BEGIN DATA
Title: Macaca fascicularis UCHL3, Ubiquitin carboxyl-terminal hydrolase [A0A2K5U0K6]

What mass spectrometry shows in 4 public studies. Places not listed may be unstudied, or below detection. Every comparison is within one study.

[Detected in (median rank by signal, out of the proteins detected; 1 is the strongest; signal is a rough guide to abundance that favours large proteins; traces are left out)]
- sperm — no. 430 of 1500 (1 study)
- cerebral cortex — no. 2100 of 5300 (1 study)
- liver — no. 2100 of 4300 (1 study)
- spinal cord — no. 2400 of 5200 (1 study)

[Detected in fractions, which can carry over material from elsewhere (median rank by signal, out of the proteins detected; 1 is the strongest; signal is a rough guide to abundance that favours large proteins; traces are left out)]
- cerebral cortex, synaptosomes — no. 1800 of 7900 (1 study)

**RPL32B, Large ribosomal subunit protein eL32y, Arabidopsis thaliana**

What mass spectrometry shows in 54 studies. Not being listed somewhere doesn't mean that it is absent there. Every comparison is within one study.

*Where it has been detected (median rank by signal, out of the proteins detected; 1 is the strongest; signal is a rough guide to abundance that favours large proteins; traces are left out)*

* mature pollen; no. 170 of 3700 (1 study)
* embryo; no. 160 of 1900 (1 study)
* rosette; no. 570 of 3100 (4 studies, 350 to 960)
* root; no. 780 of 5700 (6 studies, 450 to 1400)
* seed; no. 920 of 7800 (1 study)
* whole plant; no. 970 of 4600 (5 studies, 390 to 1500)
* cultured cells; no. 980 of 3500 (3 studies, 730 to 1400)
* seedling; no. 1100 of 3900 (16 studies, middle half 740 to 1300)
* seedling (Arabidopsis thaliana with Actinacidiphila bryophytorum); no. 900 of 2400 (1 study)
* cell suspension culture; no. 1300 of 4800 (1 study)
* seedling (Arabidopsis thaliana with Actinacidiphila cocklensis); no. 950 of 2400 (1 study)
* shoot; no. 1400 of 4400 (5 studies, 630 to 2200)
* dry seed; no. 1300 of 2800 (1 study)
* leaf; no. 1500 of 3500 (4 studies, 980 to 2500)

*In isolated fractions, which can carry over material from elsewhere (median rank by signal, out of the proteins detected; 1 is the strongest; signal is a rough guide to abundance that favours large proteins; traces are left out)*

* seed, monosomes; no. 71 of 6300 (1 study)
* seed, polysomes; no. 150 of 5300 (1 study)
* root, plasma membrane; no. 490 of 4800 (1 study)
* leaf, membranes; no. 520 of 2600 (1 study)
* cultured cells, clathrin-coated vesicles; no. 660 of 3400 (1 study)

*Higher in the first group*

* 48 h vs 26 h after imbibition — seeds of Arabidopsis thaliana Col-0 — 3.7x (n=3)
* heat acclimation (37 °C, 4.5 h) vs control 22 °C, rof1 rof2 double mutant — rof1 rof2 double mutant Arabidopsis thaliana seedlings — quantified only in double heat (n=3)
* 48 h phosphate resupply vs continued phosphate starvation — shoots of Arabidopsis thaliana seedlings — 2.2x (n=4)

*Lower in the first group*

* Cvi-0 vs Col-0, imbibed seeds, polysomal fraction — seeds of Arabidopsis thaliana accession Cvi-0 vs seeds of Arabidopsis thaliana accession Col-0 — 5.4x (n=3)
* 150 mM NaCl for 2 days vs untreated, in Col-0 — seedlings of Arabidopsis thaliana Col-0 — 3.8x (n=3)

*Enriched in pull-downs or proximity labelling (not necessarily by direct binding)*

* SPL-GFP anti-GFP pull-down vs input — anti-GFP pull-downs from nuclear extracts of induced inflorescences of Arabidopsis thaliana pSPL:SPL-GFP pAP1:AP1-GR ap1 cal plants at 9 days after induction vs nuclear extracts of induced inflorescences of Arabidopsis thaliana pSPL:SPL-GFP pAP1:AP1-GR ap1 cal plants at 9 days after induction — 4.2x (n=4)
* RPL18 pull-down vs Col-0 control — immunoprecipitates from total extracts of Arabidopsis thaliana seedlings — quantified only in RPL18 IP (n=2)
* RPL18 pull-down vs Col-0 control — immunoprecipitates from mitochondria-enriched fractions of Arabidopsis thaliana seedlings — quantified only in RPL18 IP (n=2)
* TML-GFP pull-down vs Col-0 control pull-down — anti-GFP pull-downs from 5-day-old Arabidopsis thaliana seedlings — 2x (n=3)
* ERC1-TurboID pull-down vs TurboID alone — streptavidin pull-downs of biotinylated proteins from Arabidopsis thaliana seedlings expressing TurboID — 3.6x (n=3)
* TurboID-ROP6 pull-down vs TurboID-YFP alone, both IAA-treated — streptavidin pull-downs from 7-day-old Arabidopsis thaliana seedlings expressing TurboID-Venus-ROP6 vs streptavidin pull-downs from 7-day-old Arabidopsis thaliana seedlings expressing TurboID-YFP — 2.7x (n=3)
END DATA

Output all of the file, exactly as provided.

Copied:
Title: Macaca fascicularis UCHL3, Ubiquitin carboxyl-terminal hydrolase [A0A2K5U0K6]

What mass spectrometry shows in 4 public studies. Places not listed may be unstudied, or below detection. Every comparison is within one study.

[Detected in (median rank by signal, out of the proteins detected; 1 is the strongest; signal is a rough guide to abundance that favours large proteins; traces are left out)]
- sperm — no. 430 of 1500 (1 study)
- cerebral cortex — no. 2100 of 5300 (1 study)
- liver — no. 2100 of 4300 (1 study)
- spinal cord — no. 2400 of 5200 (1 study)

[Detected in fractions, which can carry over material from elsewhere (median rank by signal, out of the proteins detected; 1 is the strongest; signal is a rough guide to abundance that favours large proteins; traces are left out)]
- cerebral cortex, synaptosomes — no. 1800 of 7900 (1 study)

**RPL32B, Large ribosomal subunit protein eL32y, Arabidopsis thaliana**

What mass spectrometry shows in 54 studies. Not being listed somewhere doesn't mean that it is absent there. Every comparison is within one study.

*Where it has been detected (median rank by signal, out of the proteins detected; 1 is the strongest; signal is a rough guide to abundance that favours large proteins; traces are left out)*

* mature pollen; no. 170 of 3700 (1 study)
* embryo; no. 160 of 1900 (1 study)
* rosette; no. 570 of 3100 (4 studies, 350 to 960)
* root; no. 780 of 5700 (6 studies, 450 to 1400)
* seed; no. 920 of 7800 (1 study)
* whole plant; no. 970 of 4600 (5 studies, 390 to 1500)
* cultured cells; no. 980 of 3500 (3 studies, 730 to 1400)
* seedling; no. 1100 of 3900 (16 studies, middle half 740 to 1300)
* seedling (Arabidopsis thaliana with Actinacidiphila bryophytorum); no. 900 of 2400 (1 study)
* cell suspension culture; no. 1300 of 4800 (1 study)
* seedling (Arabidopsis thaliana with Actinacidiphila cocklensis); no. 950 of 2400 (1 study)
* shoot; no. 1400 of 4400 (5 studies, 630 to 2200)
* dry seed; no. 1300 of 2800 (1 study)
* leaf; no. 1500 of 3500 (4 studies, 980 to 2500)

*In isolated fractions, which can carry over material from elsewhere (median rank by signal, out of the proteins detected; 1 is the strongest; signal is a rough guide to abundance that favours large proteins; traces are left out)*

* seed, monosomes; no. 71 of 6300 (1 study)
* seed, polysomes; no. 150 of 5300 (1 study)
* root, plasma membrane; no. 490 of 4800 (1 study)
* leaf, membranes; no. 520 of 2600 (1 study)
* cultured cells, clathrin-coated vesicles; no. 660 of 3400 (1 study)

*Higher in the first group*

* 48 h vs 26 h after imbibition — seeds of Arabidopsis thaliana Col-0 — 3.7x (n=3)
* heat acclimation (37 °C, 4.5 h) vs control 22 °C, rof1 rof2 double mutant — rof1 rof2 double mutant Arabidopsis thaliana seedlings — quantified only in double heat (n=3)
* 48 h phosphate resupply vs continued phosphate starvation — shoots of Arabidopsis thaliana seedlings — 2.2x (n=4)

*Lower in the first group*

* Cvi-0 vs Col-0, imbibed seeds, polysomal fraction — seeds of Arabidopsis thaliana accession Cvi-0 vs seeds of Arabidopsis thaliana accession Col-0 — 5.4x (n=3)
* 150 mM NaCl for 2 days vs untreated, in Col-0 — seedlings of Arabidopsis thaliana Col-0 — 3.8x (n=3)

*Enriched in pull-downs or proximity labelling (not necessarily by direct binding)*

* SPL-GFP anti-GFP pull-down vs input — anti-GFP pull-downs from nuclear extracts of induced inflorescences of Arabidopsis thaliana pSPL:SPL-GFP pAP1:AP1-GR ap1 cal plants at 9 days after induction vs nuclear extracts of induced inflorescences of Arabidopsis thaliana pSPL:SPL-GFP pAP1:AP1-GR ap1 cal plants at 9 days after induction — 4.2x (n=4)
* RPL18 pull-down vs Col-0 control — immunoprecipitates from total extracts of Arabidopsis thaliana seedlings — quantified only in RPL18 IP (n=2)
* RPL18 pull-down vs Col-0 control — immunoprecipitates from mitochondria-enriched fractions of Arabidopsis thaliana seedlings — quantified only in RPL18 IP (n=2)
* TML-GFP pull-down vs Col-0 control pull-down — anti-GFP pull-downs from 5-day-old Arabidopsis thaliana seedlings — 2x (n=3)
* ERC1-TurboID pull-down vs TurboID alone — streptavidin pull-downs of biotinylated proteins from Arabidopsis thaliana seedlings expressing TurboID — 3.6x (n=3)
* TurboID-ROP6 pull-down vs TurboID-YFP alone, both IAA-treated — streptavidin pull-downs from 7-day-old Arabidopsis thaliana seedlings expressing TurboID-Venus-ROP6 vs streptavidin pull-downs from 7-day-old Arabidopsis thaliana seedlings expressing TurboID-YFP — 2.7x (n=3)